Talk of climate change is usually a downer, especially when it comes to discovering what a warming planet will do to food and drink supplies—i.e., making your food more expensive and wiping out pollinators like bees.
However, there are some sliver linings (albeit brief and ultimately unfortunate) to rising temperatures. The Washington Post mentions that earlier grape harvests resulting from climate change are making wines taste better. The paper spoke with the authors of the study, which was published in Nature Climate Change, about what they found:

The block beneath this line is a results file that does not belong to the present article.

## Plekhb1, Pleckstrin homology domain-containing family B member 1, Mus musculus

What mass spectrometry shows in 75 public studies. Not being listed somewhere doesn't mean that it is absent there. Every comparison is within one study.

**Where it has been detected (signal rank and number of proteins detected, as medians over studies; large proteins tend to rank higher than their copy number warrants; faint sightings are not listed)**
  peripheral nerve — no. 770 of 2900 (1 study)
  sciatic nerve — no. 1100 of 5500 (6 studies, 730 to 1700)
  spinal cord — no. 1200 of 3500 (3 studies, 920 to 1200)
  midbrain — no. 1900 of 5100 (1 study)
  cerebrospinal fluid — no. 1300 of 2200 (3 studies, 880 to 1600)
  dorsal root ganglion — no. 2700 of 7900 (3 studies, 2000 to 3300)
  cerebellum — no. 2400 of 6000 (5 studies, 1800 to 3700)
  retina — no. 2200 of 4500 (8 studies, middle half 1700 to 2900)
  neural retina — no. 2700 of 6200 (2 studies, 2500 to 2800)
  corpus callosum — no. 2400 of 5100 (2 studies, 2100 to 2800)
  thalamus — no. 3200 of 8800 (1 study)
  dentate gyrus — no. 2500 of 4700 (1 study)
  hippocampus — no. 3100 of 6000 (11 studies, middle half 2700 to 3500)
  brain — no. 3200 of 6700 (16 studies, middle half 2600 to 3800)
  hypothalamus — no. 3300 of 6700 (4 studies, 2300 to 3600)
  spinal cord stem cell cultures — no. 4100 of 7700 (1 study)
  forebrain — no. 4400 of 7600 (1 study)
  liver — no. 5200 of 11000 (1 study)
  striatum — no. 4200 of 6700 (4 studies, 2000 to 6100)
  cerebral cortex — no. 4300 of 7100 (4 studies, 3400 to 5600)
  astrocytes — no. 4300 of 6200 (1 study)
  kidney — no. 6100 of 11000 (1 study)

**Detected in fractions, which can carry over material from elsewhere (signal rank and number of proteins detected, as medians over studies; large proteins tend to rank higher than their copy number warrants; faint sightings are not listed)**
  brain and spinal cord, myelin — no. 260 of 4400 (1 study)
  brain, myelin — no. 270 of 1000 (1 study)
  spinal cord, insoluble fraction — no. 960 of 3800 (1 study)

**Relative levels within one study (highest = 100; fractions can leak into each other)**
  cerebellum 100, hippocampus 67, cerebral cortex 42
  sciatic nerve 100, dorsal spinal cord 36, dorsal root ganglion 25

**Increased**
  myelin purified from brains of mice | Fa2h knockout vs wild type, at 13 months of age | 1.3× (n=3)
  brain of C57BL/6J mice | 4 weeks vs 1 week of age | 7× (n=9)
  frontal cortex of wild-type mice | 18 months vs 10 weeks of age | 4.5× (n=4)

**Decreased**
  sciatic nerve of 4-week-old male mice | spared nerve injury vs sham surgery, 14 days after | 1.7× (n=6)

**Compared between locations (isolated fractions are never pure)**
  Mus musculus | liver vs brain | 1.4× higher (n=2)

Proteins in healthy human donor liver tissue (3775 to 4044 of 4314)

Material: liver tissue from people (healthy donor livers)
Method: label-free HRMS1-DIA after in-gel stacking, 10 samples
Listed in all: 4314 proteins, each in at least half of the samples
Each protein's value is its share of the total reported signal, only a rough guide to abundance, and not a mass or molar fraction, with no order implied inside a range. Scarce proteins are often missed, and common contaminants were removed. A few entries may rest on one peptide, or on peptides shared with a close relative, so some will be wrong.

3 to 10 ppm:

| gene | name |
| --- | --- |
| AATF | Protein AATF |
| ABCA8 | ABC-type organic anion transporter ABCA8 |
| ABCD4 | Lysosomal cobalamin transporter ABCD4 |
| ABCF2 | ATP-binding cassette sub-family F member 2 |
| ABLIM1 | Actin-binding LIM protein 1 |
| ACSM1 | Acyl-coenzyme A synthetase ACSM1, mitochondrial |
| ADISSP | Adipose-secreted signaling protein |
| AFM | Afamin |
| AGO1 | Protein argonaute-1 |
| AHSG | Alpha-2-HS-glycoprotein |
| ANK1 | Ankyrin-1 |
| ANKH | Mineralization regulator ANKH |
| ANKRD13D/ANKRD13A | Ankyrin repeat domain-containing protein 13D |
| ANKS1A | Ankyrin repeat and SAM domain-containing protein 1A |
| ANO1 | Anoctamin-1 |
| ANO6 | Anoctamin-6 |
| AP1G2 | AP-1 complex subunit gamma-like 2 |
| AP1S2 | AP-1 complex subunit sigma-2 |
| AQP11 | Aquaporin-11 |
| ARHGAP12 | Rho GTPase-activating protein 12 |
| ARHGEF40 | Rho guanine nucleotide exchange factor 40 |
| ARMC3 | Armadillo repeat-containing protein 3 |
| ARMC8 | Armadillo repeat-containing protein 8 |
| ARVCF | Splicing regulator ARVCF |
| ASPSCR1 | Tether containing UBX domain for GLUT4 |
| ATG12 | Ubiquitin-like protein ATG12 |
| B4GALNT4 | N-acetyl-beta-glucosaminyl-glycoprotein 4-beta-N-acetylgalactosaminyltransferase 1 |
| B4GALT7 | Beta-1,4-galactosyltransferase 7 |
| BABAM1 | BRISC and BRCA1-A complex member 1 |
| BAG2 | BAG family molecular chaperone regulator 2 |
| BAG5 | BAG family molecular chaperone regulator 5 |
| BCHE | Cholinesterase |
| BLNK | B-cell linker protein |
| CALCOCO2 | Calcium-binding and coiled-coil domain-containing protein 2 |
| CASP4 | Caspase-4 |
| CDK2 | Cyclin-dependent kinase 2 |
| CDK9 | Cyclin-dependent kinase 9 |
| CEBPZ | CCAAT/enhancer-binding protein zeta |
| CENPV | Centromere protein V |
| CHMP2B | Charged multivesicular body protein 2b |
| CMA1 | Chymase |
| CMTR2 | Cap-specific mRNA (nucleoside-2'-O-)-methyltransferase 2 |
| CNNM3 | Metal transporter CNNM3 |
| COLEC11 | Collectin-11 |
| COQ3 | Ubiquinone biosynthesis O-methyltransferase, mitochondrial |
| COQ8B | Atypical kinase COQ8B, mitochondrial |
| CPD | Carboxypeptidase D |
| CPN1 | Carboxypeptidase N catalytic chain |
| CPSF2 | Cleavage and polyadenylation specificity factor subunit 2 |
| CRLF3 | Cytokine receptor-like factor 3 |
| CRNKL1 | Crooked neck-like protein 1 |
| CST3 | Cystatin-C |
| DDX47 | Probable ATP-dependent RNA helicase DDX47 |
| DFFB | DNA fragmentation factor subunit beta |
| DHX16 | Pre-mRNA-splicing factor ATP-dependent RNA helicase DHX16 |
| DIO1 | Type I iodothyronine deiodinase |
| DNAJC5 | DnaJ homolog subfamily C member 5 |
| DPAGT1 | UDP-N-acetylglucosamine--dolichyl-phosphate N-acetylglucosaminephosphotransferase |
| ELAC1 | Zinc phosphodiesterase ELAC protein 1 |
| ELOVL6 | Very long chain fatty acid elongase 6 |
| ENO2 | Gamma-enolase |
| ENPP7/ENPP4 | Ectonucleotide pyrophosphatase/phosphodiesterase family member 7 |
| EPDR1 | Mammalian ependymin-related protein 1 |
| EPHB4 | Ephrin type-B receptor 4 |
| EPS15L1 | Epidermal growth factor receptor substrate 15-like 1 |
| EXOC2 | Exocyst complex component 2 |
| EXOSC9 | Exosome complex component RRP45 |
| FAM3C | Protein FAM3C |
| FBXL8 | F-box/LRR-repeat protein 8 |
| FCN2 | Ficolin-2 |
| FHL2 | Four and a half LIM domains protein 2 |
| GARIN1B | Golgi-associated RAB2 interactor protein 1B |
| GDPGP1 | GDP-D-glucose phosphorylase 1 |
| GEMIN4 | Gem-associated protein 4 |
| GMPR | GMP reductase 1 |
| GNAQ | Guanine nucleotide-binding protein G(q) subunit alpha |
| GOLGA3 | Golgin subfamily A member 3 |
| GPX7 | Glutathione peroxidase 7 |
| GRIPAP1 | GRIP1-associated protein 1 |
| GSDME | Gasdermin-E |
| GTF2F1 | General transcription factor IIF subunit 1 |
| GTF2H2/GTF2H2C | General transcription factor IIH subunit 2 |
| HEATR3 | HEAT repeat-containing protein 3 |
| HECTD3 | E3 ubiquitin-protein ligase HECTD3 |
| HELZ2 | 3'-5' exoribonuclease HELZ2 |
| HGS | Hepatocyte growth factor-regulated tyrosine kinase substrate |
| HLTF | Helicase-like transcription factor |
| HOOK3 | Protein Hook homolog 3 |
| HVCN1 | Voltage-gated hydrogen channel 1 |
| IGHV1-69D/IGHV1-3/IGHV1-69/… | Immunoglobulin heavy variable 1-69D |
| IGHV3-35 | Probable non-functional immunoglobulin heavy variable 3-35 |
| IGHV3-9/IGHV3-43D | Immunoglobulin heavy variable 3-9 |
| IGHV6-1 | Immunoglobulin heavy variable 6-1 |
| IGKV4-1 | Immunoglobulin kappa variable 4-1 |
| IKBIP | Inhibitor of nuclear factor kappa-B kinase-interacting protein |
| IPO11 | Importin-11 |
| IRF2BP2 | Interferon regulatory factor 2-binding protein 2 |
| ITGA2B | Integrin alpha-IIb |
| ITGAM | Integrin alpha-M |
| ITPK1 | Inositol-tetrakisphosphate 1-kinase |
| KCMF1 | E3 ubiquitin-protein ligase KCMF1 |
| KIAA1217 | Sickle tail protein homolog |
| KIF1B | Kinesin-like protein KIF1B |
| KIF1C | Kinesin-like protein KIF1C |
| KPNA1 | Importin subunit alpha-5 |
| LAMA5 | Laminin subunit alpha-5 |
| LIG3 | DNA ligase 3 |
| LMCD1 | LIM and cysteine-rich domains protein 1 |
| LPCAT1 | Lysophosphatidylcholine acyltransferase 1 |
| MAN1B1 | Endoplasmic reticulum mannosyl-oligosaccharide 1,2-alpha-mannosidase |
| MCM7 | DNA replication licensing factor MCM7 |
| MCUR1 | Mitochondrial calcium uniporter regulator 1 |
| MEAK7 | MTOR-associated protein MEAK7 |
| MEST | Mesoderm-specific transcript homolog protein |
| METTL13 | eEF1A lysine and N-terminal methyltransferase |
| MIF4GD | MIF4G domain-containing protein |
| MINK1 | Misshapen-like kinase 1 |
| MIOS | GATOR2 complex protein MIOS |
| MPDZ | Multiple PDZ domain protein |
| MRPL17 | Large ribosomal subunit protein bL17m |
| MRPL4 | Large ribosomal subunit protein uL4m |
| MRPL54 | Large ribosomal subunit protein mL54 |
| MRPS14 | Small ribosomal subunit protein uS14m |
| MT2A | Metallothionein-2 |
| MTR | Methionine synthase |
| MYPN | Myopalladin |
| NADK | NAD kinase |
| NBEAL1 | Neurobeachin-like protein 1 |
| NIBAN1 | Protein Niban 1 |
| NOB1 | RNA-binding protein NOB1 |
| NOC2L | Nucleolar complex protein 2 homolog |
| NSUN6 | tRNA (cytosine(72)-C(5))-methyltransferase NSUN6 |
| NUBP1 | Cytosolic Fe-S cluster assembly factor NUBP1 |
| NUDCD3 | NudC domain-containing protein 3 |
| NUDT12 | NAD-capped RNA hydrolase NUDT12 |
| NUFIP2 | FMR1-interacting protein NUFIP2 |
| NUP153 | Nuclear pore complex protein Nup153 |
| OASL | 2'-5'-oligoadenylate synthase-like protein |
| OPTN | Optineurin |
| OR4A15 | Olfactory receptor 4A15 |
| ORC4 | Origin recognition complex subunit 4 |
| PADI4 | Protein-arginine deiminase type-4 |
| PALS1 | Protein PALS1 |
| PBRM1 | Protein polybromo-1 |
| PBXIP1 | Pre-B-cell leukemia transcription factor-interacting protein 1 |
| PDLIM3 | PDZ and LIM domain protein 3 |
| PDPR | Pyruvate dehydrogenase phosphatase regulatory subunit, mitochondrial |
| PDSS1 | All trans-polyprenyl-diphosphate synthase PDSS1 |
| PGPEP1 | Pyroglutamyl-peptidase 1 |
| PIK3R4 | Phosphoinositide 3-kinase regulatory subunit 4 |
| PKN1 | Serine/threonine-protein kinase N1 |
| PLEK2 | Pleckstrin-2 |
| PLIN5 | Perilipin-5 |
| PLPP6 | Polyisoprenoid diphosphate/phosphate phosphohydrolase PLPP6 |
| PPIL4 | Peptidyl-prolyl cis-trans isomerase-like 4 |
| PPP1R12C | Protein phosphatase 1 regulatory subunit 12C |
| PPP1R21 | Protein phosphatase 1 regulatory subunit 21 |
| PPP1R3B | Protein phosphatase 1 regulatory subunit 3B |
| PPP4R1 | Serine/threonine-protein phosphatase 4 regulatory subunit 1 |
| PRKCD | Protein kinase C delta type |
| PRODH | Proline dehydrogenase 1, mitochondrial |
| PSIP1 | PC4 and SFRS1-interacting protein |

As oenophiles know, the most prized grapes are early grapes, and the Post notes that harvests “happening an average of two weeks earlier than they did in the 400 years preceding 1980.”
Of course, there’s an upper-limit for that threshold when earlier harvests and higher temperatures don’t produce better wine. In fact, once a certain temperature increase occurs, it could change the actual identity of wine itself.
“For many wine-makers, changing these rules is tantamount to changing the identity of the wine,” Agence France-Presse reported
Savor that next-level vino while you can—wine could look significantly different in the decades to come.
[via Washington Post]